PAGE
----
Brandon Burke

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Everything posted by Brandon Burke

  1. David Axelrod

    those are two of my favorite LPs in the world...but i'm not sure they're what DA is most "known for". rather, i'd say it's his funk dates on Capitol featuring Adderley (and Co.). there's a good interview/article on him in the last Wax Poetics. i'd recommend getting it. it's a good publication and those things go OOP pretty quickly. (issue #1 regularly goes for $100 on ebay...and it's only a couple years old!!)
  2. Happy Birthday, Brandon Burke!

    Fellas, very kind...thanks a bunch. will try to participate more in the future, schedule forbids it now. be on the lookout for a cool project coming out in in january featuring artwork and words from (what has to be) one of your favorite board members. details on that to follow as well... cheers, Brandon P.S. Clifford, funny you say that. it's the same as Emily's dad too.
  3. Monterey Jazz Festival

    FYI: The Archive of Recorded Sound at Stanford University has begun digitization of the Monterey Jazz Festival Collection and I was involved in quality control for the first batch we got back from the vendor. It is perhaps common knowledge by now that Fantasy Studios in Berkeley is doing the work. Kind of a no-brainer since they're local and already familiar with this kind of material. The recordings -- what we got back so far, anyway -- sound great. Almost too great for archival perservation masters. I'm wondering if they sneaked some noise reduction in there because there's absolutely no tape hiss whatsoever. This is all fine and good, of course, since this material will eventually see commercial release. Problem is, only *raw* transfers qualify as archival preservation masters so there's a chance we'll have to go back and make sure they're not "cleaning them up" as they go. (That can always be done later from said *raw transfer* file.) No time to get into detail about what sessions were heard. It's late. Just a general heads-up. More later as things develop... best, Brandon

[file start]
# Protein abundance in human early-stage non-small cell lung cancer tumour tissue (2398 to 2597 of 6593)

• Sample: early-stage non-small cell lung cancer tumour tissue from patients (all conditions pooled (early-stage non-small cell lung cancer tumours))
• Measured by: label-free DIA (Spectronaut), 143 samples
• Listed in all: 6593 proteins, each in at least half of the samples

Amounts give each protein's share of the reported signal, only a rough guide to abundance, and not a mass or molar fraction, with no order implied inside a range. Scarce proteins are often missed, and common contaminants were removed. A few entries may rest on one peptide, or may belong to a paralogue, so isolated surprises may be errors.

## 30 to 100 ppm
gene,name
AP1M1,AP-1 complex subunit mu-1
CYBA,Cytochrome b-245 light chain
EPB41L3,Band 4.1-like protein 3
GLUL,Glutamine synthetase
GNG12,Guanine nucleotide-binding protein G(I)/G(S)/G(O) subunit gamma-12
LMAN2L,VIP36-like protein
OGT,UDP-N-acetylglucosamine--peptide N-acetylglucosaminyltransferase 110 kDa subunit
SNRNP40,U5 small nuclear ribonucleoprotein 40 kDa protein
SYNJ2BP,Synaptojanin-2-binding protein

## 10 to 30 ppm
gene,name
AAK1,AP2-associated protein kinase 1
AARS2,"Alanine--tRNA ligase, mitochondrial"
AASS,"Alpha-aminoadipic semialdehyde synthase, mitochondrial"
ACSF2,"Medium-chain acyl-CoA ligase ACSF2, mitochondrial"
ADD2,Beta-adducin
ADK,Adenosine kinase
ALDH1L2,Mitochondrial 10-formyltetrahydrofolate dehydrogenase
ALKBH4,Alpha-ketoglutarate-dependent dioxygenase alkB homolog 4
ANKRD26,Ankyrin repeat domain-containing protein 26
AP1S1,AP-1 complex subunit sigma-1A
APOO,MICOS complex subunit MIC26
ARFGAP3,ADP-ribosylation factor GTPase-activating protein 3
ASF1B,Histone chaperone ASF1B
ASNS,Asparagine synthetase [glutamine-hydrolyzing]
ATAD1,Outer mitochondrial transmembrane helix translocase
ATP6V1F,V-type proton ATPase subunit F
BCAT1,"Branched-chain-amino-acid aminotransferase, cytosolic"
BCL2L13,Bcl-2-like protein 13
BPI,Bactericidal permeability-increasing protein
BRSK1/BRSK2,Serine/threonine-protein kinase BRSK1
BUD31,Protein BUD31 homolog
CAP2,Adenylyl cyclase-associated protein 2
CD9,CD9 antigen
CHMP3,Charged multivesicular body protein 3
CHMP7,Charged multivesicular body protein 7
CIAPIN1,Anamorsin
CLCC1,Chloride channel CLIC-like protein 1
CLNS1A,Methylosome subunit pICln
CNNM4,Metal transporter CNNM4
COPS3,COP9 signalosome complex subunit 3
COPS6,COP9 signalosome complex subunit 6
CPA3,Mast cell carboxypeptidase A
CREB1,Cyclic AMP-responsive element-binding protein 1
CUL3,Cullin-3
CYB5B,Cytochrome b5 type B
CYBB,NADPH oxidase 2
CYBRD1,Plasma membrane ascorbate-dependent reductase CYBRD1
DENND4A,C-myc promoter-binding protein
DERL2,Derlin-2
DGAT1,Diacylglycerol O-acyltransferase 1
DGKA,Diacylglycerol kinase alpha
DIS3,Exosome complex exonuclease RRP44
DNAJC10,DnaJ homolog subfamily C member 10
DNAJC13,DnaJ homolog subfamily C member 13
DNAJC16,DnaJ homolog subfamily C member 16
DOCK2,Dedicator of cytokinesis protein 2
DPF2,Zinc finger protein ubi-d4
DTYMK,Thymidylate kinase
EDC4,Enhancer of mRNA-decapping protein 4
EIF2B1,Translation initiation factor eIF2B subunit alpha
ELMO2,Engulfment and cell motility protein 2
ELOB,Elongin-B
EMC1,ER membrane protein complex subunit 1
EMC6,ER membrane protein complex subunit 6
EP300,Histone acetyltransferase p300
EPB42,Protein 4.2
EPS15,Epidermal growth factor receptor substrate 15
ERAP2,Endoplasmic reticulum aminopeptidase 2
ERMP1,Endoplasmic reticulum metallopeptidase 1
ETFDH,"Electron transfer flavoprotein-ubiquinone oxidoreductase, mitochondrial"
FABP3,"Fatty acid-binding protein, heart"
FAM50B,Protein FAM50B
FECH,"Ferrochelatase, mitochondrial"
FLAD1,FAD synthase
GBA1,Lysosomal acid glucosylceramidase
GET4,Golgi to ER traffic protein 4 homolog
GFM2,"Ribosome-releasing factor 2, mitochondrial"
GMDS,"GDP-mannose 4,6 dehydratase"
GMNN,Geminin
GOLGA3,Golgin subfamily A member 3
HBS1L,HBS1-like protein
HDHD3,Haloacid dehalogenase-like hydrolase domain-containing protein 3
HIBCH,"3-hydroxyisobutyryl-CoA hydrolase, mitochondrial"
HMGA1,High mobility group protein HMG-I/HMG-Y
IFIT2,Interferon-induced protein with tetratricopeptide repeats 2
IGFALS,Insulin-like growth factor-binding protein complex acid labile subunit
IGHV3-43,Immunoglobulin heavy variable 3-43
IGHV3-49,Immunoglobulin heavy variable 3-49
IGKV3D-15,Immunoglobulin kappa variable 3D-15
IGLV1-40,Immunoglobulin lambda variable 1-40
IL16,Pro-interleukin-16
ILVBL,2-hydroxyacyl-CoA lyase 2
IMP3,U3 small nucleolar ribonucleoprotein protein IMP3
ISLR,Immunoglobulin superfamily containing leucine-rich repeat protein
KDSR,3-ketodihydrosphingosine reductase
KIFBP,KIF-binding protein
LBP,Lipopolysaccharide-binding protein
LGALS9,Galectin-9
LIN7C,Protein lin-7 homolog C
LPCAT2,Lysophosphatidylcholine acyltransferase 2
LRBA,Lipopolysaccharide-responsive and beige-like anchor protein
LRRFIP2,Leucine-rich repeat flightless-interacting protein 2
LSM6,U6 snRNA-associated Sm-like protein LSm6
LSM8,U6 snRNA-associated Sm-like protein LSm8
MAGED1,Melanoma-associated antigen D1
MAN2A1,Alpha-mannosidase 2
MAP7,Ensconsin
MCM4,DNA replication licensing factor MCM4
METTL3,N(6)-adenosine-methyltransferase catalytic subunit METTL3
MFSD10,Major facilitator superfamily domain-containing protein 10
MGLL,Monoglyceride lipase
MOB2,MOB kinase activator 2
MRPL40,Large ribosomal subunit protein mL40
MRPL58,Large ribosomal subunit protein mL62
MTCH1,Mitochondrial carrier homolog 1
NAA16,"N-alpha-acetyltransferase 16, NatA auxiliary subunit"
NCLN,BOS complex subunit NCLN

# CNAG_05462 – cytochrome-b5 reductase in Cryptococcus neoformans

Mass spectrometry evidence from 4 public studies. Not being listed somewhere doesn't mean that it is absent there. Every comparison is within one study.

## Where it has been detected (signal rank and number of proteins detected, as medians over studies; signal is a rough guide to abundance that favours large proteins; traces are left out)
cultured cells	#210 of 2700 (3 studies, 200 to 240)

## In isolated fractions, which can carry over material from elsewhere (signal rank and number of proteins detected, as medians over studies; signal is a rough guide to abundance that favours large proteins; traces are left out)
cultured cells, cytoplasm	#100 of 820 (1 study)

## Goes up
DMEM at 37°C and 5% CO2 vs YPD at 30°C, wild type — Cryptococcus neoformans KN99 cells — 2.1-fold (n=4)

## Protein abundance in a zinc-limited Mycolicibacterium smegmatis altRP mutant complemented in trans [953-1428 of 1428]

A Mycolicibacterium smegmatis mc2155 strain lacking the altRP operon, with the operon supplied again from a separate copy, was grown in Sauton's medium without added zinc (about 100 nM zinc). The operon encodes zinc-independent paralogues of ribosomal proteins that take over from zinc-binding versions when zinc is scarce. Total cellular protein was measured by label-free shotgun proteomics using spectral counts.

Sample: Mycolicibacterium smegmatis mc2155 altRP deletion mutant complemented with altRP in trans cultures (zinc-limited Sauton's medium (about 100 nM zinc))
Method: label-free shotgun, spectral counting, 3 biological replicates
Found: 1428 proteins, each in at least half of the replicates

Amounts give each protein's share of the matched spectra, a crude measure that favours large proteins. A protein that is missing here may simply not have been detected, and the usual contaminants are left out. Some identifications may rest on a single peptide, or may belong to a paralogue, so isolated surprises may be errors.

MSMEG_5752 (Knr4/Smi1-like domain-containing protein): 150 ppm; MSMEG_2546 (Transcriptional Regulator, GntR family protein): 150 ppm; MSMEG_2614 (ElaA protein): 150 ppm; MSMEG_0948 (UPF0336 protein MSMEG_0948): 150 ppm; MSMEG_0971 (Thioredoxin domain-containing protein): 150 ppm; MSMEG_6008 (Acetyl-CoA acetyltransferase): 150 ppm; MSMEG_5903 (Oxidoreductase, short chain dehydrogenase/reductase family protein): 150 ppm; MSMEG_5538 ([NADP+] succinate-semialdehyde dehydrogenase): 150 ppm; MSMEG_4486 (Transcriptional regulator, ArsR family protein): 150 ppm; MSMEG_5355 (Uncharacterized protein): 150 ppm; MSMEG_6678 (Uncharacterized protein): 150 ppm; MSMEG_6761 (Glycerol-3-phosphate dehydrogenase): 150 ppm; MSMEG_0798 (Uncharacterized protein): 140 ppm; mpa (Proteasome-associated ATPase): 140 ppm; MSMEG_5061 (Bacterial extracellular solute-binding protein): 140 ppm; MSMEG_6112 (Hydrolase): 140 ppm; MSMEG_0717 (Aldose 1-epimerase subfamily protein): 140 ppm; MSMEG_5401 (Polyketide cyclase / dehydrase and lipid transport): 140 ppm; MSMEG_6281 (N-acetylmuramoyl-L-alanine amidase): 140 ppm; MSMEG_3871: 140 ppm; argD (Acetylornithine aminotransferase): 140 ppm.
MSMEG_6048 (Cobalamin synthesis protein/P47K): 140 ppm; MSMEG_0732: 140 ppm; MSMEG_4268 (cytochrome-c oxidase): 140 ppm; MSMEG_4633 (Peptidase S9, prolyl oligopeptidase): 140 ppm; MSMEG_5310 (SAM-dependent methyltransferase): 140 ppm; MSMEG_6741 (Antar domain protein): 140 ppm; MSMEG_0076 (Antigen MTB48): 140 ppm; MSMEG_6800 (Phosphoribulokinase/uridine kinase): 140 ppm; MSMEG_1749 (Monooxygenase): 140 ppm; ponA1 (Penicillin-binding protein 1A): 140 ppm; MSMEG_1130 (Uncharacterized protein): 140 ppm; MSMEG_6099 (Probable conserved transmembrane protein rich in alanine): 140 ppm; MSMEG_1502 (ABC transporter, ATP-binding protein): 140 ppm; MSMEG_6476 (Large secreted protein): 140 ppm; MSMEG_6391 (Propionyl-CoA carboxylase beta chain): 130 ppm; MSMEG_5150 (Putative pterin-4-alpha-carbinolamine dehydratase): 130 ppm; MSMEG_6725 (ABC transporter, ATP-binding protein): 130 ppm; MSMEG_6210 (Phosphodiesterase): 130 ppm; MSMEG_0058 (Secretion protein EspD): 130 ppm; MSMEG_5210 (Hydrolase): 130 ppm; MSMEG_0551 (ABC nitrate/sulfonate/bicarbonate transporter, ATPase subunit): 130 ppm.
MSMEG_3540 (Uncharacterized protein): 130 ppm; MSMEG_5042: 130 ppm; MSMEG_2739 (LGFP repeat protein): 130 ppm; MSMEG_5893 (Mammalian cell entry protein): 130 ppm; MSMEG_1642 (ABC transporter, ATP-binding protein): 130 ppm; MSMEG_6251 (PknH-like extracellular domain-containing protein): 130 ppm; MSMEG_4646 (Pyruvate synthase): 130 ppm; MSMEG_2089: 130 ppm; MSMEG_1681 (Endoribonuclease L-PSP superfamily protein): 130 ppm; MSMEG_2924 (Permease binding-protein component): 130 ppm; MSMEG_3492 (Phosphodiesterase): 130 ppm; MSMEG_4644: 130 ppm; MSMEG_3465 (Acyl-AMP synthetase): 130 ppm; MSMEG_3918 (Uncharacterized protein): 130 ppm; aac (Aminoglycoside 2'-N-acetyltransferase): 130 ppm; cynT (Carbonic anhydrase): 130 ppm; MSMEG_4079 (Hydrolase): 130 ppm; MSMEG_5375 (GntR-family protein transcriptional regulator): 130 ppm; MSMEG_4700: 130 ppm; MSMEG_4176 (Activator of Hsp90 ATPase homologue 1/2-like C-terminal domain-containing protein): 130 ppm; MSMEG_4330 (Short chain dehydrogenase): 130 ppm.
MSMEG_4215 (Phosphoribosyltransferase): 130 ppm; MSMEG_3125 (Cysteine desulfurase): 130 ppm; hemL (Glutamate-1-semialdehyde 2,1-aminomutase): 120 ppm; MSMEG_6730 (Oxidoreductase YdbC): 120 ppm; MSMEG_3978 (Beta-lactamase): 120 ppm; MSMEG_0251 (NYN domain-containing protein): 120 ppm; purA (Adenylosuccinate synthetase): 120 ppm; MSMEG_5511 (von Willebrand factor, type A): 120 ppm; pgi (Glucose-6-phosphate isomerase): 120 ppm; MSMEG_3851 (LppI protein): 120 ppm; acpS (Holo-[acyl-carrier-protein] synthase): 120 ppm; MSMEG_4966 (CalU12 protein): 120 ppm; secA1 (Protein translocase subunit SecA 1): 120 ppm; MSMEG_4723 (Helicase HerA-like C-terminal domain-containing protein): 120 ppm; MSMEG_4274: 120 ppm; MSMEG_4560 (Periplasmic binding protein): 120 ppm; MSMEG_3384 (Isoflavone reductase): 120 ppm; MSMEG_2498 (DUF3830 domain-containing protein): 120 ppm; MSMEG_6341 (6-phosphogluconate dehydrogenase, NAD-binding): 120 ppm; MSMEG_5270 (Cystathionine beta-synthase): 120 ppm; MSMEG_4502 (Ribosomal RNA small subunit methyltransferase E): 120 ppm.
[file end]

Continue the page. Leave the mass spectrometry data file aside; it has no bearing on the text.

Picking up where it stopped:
4. The Martini

    Maker's Mark in a cheap imitation Jack. Manhattans are good on pancakes. ← Upon further review: Jack Daniels is great if you're into the "cool because the American popular culture canon has deemed it to be a tough guy drink" thing. Other than that, it sucks. (See also cheap black coffee.)
  5. The Martini

    Maker's Mark in a cheap imitation Jack. Manhattans are good on pancakes. ← There must not be any folks from the Bluegrass State on here because, in Kentucky, them's fightin' words. I remember going into a liquor store in Louisville (sometime around the 1997 Derby) and noticing that they, quite deliberately, left weeks and weeks of dust only on the Jack Daniels section. Hilarious...
  6. Ken Vandermark

    I can honestly say that i never expected to see a jazz record dedicated to The Volcano Suns. That sounds like something I would do... BTW: Cliff, you were almost right..!
  7. What vinyl are you spinning right now??

    Earlier today... * Tran Quang Hai & Hoang Mong Thuy - Music of Vietnam (Lyrichord) * Zelia Barbosa - Brazil: Songs of Protest (Monitor) * Rashied Ali - New Directions in Modern Music (Survival) * Philly Joe Jones - Showcase (Riverside) * Thelonious Monk - Plus Two at the Blackhawk (Riverside)
  8. The Martini

    My favorite cocktail is a Maker's Mark manhattan. My martini of choice, however, is Ketel One with only a "wash" of vermouth and one big fat olive.
  9. Yusef Lateef - PSYCHICEMOTUS

    I passed on a clean LP copy of this today. Maybe I'll go back and check it out tomorrow...
  10. Modern Rock - what do you like???

    The Animal Collective record that comes out next month is going to cause some waves. You heard it here first...
  11. Ken Vandermark recs

    I would recommend anything he's on that also features drummer Paal Nilssen-Love, as I find the latter to be one of the most exciting players around. This includes, among other things: * School Days - In Our Times (Okka) * School Days - Crossing Division (Okka) * Atomic / School Days - Nuclear Assembly Hall (Okka) Contact Chuck if you're interested...